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Individual Position Slides: Jonathan Katz (University of Maryland). (Apologies I can’t be here in person). Impedance mismatch. I’d like to echo what Jon Herzog said (though in slightly different terms)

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individual position slides jonathan katz university of maryland

Individual Position Slides:Jonathan Katz(University of Maryland)

(Apologies I can’t be here in person)

impedance mismatch
Impedance mismatch
  • I’d like to echo what Jon Herzog said (though in slightly different terms)
    • Most of the protocol analysis in EasyCrypt had nothing to do with “cryptography”; instead, it involved manipulating data structures
  • But…it’s hard to “blame” EasyCrypt
    • The protocols in question were “cryptographically simple”but “data structure”-heavy
    • In particular:
      • Relatively small fraction of the proofs relied on computational assumptions
      • Definitions themselves were complex
    • Not clear that these are the types of protocols EasyCrypt should be targeting
      • What are the crypto primitives/proofs that EC should be targeting?
impedance mismatch1
Impedance mismatch
  • Nevertheless, would be nice if EasyCrypt offered better support for “modularity”
    • This is how cryptographers build complex protocols
    • This is how cryptographers reason about complex protocols
    • This is how cryptographers prove security of complex protocols
  • Not clear (to me) whether instantiation will fully address this
other comments
Other comments
  • A “wish list” for EasyCrypt
  • Some musings on formal verification in general
  • Theme: A formal proof is only as good as…
    • …your hidden assumptions
    • …your definitions/cryptographic assumptions
    • …your axioms
    • …how faithfully your EC code captures your implementation
running time
Running time
  • EasyCrypt has no way to reason about running time
    • Nothing prevents a reduction from computing discrete logarithms
    • Nothing prevents a (human) proof verifier from believing such a proof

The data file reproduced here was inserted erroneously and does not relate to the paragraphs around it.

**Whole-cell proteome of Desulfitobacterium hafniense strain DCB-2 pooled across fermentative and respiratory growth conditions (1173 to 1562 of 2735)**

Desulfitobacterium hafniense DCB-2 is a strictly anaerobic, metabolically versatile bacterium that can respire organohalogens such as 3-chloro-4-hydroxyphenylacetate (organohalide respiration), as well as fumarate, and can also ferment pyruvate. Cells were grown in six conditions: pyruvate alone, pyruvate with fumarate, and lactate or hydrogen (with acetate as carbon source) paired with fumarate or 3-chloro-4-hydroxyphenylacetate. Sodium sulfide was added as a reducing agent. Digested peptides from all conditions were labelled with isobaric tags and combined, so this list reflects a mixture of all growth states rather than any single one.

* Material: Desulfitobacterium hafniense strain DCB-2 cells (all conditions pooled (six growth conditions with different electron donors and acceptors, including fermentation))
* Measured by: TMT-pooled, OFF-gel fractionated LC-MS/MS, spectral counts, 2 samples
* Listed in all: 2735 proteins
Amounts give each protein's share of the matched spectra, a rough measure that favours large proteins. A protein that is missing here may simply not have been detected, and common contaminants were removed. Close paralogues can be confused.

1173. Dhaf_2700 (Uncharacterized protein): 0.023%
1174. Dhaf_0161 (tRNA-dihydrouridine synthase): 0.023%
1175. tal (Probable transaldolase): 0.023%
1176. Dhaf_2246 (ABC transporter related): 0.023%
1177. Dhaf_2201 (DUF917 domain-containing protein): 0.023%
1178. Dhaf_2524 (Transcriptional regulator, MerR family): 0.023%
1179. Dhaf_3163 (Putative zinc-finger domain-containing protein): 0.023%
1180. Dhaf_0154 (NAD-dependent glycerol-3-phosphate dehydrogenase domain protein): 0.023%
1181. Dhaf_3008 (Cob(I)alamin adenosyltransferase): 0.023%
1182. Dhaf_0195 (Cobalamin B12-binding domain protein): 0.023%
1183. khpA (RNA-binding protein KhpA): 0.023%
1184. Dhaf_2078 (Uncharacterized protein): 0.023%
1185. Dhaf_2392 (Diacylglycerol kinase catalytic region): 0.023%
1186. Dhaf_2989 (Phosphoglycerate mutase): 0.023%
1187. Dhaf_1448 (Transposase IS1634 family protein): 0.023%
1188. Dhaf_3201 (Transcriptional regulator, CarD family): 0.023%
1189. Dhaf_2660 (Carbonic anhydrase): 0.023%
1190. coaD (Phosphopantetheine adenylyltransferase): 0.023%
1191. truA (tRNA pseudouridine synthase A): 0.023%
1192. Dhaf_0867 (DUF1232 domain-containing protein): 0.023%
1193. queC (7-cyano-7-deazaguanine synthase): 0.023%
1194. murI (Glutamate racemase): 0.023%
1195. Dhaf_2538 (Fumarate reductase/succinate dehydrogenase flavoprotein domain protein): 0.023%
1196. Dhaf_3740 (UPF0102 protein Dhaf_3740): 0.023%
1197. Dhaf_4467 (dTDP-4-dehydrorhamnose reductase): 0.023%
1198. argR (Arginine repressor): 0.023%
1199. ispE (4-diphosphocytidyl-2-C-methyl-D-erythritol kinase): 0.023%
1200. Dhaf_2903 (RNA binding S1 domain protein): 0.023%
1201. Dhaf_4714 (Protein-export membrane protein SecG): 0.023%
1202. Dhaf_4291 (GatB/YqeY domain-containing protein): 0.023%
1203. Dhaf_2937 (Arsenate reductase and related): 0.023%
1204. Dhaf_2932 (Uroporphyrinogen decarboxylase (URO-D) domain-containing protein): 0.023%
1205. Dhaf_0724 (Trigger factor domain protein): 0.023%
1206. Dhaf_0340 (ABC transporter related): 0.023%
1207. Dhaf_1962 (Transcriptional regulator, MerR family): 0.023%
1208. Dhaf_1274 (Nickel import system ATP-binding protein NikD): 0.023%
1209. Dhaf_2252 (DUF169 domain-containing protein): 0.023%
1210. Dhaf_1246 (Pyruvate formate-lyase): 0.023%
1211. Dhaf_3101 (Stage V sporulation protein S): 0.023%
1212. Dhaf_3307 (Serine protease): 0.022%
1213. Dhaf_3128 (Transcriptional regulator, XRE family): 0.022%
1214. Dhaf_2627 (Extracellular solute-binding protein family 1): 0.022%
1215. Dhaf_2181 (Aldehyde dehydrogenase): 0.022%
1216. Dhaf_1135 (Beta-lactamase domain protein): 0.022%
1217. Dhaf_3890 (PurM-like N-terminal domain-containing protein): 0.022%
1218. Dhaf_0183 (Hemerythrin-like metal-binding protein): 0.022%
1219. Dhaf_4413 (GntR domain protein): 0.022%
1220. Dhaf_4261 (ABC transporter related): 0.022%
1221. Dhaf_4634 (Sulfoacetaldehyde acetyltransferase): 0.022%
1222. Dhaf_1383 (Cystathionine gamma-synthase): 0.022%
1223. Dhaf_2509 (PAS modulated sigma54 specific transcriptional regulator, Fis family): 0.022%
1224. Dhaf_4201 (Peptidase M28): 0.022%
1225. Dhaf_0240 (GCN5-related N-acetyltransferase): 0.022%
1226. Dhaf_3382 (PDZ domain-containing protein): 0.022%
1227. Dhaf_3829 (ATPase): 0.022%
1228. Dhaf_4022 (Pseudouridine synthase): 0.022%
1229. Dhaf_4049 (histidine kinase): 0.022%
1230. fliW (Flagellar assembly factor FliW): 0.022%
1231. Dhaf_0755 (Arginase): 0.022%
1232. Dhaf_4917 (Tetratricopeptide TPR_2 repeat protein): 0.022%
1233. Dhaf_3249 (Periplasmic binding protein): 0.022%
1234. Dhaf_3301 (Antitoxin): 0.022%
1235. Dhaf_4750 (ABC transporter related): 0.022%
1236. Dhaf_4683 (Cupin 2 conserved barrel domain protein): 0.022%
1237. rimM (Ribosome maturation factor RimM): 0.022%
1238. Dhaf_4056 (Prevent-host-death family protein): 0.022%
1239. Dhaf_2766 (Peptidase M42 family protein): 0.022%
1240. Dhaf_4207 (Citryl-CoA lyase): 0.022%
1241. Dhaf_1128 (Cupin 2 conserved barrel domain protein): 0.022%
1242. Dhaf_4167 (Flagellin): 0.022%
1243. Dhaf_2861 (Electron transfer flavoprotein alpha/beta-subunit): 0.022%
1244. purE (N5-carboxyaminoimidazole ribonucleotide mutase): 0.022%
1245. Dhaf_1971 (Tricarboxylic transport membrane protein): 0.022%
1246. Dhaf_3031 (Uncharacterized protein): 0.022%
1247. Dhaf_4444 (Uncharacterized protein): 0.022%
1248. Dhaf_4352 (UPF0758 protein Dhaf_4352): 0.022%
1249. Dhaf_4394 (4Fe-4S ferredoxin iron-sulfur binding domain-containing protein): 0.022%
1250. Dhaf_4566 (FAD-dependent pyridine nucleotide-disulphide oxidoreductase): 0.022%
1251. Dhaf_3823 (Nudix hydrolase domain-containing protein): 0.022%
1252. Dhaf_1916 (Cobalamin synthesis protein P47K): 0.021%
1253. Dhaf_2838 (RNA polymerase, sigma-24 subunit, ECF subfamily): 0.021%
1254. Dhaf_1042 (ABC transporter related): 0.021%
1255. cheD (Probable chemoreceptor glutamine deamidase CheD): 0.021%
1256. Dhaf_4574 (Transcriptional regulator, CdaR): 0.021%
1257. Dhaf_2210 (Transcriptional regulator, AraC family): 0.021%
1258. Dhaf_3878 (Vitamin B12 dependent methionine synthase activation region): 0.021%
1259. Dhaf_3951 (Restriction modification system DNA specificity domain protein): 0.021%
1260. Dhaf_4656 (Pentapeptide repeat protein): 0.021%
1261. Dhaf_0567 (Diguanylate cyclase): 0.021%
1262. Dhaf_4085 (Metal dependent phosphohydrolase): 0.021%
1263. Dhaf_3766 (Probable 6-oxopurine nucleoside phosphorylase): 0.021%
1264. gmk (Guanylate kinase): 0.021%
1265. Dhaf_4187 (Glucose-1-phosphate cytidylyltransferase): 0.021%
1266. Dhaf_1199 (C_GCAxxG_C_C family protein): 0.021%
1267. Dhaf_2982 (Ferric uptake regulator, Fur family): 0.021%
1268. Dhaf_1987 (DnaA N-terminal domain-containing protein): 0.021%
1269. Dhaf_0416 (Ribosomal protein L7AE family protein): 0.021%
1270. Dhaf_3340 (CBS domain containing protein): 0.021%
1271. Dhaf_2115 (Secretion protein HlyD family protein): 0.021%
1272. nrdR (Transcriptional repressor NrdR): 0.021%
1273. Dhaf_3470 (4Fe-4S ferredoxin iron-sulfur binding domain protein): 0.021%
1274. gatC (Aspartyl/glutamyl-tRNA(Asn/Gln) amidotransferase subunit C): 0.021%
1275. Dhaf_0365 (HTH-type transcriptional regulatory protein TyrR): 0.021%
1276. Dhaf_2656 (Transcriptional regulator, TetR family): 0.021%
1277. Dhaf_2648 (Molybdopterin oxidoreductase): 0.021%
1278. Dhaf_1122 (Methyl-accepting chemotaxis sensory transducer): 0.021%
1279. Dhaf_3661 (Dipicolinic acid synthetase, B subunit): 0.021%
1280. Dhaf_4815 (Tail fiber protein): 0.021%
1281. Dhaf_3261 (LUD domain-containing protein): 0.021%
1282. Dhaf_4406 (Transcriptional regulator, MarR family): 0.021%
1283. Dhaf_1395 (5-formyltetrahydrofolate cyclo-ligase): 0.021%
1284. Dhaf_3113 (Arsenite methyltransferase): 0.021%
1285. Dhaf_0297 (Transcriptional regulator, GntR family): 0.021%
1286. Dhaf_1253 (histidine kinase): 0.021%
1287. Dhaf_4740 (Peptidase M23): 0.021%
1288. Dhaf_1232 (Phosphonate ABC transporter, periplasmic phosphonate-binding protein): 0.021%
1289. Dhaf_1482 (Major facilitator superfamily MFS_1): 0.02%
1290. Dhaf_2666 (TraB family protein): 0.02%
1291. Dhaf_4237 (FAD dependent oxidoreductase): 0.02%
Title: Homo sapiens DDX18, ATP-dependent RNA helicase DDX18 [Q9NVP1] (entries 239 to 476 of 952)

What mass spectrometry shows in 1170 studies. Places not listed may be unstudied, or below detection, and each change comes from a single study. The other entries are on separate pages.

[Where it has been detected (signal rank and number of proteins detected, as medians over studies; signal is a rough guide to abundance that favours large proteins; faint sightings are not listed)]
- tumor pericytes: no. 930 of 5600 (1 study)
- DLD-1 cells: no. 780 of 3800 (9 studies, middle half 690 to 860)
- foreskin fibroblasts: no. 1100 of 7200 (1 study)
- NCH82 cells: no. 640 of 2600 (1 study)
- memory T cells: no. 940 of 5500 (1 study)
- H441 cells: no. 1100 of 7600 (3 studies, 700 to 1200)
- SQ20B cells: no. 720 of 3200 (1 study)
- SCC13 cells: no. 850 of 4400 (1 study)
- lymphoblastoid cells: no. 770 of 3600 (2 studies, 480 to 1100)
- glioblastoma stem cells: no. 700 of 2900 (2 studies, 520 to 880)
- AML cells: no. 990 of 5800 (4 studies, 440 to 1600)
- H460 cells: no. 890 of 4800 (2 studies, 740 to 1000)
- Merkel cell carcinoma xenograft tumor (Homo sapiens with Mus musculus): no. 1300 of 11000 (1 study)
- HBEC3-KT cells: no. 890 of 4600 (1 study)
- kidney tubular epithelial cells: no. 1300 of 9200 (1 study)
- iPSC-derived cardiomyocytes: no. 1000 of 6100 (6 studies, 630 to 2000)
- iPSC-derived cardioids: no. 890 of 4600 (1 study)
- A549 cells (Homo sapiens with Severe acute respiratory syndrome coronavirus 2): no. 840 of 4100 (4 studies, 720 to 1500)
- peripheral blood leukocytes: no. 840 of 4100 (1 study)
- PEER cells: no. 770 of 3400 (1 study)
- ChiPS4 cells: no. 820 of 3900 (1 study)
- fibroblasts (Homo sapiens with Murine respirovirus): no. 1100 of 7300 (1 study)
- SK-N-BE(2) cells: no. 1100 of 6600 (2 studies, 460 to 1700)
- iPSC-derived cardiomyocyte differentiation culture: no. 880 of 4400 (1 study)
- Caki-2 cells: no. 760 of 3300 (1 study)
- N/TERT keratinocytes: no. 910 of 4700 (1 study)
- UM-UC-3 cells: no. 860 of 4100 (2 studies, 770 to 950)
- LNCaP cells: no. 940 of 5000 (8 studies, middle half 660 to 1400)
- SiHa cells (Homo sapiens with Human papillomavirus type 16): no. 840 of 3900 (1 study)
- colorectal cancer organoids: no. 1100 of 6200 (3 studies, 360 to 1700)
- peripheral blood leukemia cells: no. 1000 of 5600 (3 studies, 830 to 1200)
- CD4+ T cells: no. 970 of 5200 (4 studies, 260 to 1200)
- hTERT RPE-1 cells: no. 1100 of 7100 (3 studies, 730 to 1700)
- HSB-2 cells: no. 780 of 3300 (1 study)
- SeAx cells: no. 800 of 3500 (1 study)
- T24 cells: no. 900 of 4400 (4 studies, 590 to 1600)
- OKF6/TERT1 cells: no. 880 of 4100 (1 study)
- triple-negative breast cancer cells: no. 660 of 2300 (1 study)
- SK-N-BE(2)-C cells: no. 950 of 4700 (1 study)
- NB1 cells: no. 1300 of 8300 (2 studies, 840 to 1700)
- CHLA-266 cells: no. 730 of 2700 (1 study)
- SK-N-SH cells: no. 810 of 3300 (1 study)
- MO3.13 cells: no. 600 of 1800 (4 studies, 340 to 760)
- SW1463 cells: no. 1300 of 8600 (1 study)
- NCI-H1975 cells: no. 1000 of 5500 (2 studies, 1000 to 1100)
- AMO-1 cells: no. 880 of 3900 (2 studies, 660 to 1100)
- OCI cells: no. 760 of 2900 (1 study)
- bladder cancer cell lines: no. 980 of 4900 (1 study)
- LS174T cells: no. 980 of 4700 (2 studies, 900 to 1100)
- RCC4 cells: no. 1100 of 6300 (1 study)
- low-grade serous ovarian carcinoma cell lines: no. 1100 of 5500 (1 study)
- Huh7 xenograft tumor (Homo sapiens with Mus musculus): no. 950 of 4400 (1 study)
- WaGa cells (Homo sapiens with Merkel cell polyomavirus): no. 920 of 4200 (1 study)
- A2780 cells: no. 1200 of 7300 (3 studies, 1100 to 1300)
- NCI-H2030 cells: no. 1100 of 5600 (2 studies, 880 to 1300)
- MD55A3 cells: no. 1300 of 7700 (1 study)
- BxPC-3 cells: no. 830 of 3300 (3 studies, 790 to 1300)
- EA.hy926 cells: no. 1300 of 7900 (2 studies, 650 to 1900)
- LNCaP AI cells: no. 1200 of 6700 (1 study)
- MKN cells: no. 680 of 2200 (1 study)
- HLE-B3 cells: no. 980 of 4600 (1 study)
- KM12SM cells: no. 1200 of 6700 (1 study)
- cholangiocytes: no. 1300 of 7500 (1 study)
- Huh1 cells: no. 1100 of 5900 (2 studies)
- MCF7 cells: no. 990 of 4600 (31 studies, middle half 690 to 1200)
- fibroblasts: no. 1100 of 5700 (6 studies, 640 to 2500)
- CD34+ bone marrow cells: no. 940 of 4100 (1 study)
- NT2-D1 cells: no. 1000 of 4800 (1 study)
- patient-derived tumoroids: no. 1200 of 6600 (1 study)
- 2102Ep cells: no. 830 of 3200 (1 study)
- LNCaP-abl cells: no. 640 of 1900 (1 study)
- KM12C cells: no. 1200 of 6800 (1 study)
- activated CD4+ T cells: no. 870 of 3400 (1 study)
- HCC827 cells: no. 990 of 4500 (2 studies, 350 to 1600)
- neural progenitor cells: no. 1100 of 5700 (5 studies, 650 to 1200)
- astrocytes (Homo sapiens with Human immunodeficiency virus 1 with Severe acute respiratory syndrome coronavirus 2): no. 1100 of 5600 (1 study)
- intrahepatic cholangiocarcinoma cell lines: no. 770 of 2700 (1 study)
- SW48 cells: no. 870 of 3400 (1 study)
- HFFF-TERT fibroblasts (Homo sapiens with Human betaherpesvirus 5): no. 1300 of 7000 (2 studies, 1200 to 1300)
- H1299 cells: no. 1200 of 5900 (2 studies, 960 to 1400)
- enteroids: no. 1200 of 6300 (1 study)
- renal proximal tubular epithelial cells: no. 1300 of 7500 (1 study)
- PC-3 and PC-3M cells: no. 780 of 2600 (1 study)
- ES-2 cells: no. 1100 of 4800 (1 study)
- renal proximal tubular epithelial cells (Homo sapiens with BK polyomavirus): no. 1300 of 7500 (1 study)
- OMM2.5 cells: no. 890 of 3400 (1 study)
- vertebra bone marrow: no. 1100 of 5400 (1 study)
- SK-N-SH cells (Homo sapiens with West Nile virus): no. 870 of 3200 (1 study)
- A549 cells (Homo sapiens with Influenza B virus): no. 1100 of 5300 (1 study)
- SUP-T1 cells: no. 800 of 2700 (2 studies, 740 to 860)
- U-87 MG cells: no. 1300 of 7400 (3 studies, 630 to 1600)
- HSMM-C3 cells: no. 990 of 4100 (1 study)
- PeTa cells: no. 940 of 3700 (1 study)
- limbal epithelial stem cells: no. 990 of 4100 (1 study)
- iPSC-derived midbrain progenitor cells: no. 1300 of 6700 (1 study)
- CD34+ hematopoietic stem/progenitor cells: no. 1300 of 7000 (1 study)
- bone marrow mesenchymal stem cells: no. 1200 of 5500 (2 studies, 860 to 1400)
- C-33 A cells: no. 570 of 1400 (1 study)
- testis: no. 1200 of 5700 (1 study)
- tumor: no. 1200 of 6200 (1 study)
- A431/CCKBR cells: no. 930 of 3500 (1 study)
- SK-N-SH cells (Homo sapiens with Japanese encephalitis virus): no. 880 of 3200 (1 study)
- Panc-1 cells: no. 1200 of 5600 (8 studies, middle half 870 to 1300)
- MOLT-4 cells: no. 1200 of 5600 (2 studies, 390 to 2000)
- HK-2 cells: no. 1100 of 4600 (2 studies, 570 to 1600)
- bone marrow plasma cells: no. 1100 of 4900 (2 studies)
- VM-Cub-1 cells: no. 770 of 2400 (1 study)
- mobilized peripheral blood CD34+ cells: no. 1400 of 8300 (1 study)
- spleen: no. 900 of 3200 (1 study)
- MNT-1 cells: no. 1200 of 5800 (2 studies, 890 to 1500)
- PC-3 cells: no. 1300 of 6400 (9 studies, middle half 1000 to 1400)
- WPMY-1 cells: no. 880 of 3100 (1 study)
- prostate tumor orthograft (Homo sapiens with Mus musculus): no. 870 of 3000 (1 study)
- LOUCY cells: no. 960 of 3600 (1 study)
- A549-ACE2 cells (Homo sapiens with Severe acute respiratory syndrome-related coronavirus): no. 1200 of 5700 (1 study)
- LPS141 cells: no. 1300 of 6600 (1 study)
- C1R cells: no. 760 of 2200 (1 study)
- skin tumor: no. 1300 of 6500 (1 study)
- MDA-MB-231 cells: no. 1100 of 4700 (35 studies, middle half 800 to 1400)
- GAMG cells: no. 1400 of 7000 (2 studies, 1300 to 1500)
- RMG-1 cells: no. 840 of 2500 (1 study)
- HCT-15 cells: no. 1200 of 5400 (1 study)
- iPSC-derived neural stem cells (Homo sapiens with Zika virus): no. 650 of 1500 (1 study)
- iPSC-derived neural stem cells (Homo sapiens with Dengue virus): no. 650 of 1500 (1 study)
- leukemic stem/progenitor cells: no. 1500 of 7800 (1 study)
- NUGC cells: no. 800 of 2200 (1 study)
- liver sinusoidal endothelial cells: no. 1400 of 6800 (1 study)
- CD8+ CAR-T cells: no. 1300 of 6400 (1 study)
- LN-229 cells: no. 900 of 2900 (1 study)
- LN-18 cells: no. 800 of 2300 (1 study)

• Is this an issue?
    • Practically speaking?
      • Not in general (but there is always the chance of unintentional error)
      • For some proofs, however, analysis of the running time of the reduction is non-trivial (e.g., zero-knowledge simulators)
    • Formally speaking? Yes
  • Unclear how to encode the notion of “polynomial time” in EasyCrypt, which does not deal with asymptotics at all
definitions assumptions
Definitions/assumptions
  • In the course of doing a reductionist security proof, it can become difficult (non-obvious) to verify that you are proving the right thing/reducing to the right assumptions
  • Would be extremely useful to have a library of “standard assumptions” included as part of the EasyCrypt distribution, that could be accessed as “black boxed”
    • Proofs would reduce to theDiffie-Hellman assumption, rather than my (possibly buggy) version of the Diffie-Hellman assumption
    • I would prove CPA-security, rather than my (possibly buggy) version of CPA-security
axioms
Axioms
  • Incorrect/inconsistent axioms can allow you to prove anything
  • Unclear what to do about this in general
    • Verifying all axioms in Coq does not seem viable
  • Two partial suggestions
    • Periodically check whether possible to prove 0=1
      • Alert user in that case
    • Include “standard axioms” on strings, groups, etc. as part of EasyCrypt distribution
      • Manual review; could be verified in Coq over time
protocol vs implementation
Protocol vs. implementation
  • Would be nice to know that the protocol you are proving secure matches the protocol you are implementing
  • Future research directions:*
    • Compiler from, e.g., (subset of) C code to EasyCrypt code
    • Provide better “syntactic sugar” in EasyCrypt
  • Would also reduce the burden on the user

* This may already be done; I am not sure

protocol vs implementation1
Protocol vs. implementation
  • In fact, even if one is careful there can be a mismatch between the protocol you are proving secure and the protocol implementation
  • Example:
    • In EasyCrypt, group elements might have type group
    • In your implementation, group strings might be byte arrays
    • These are not the same thing!
      • E.g., anything of type group is guaranteed to be a group element, but not every byte array is necessarily a valid encoding of a group element; cf. small-subgroup attacks
      • Other examples, too
parting thoughts
Parting thoughts
  • Crypto protocols/proofs becoming ever more complex
    • Unfortunately, many proofs never written at “journal-quality” level
    • (Many proofs never written at any reasonable level)
    • Unfortunately, most proofs never verified before publication
    • (Many proofs never verified at all)
  • “Would be nice if all published crypto papers came with machine-verified proofs of security”
    • We are not even close to making this viable (yet)
  • What are the proofs that EasyCrypt should be targeting?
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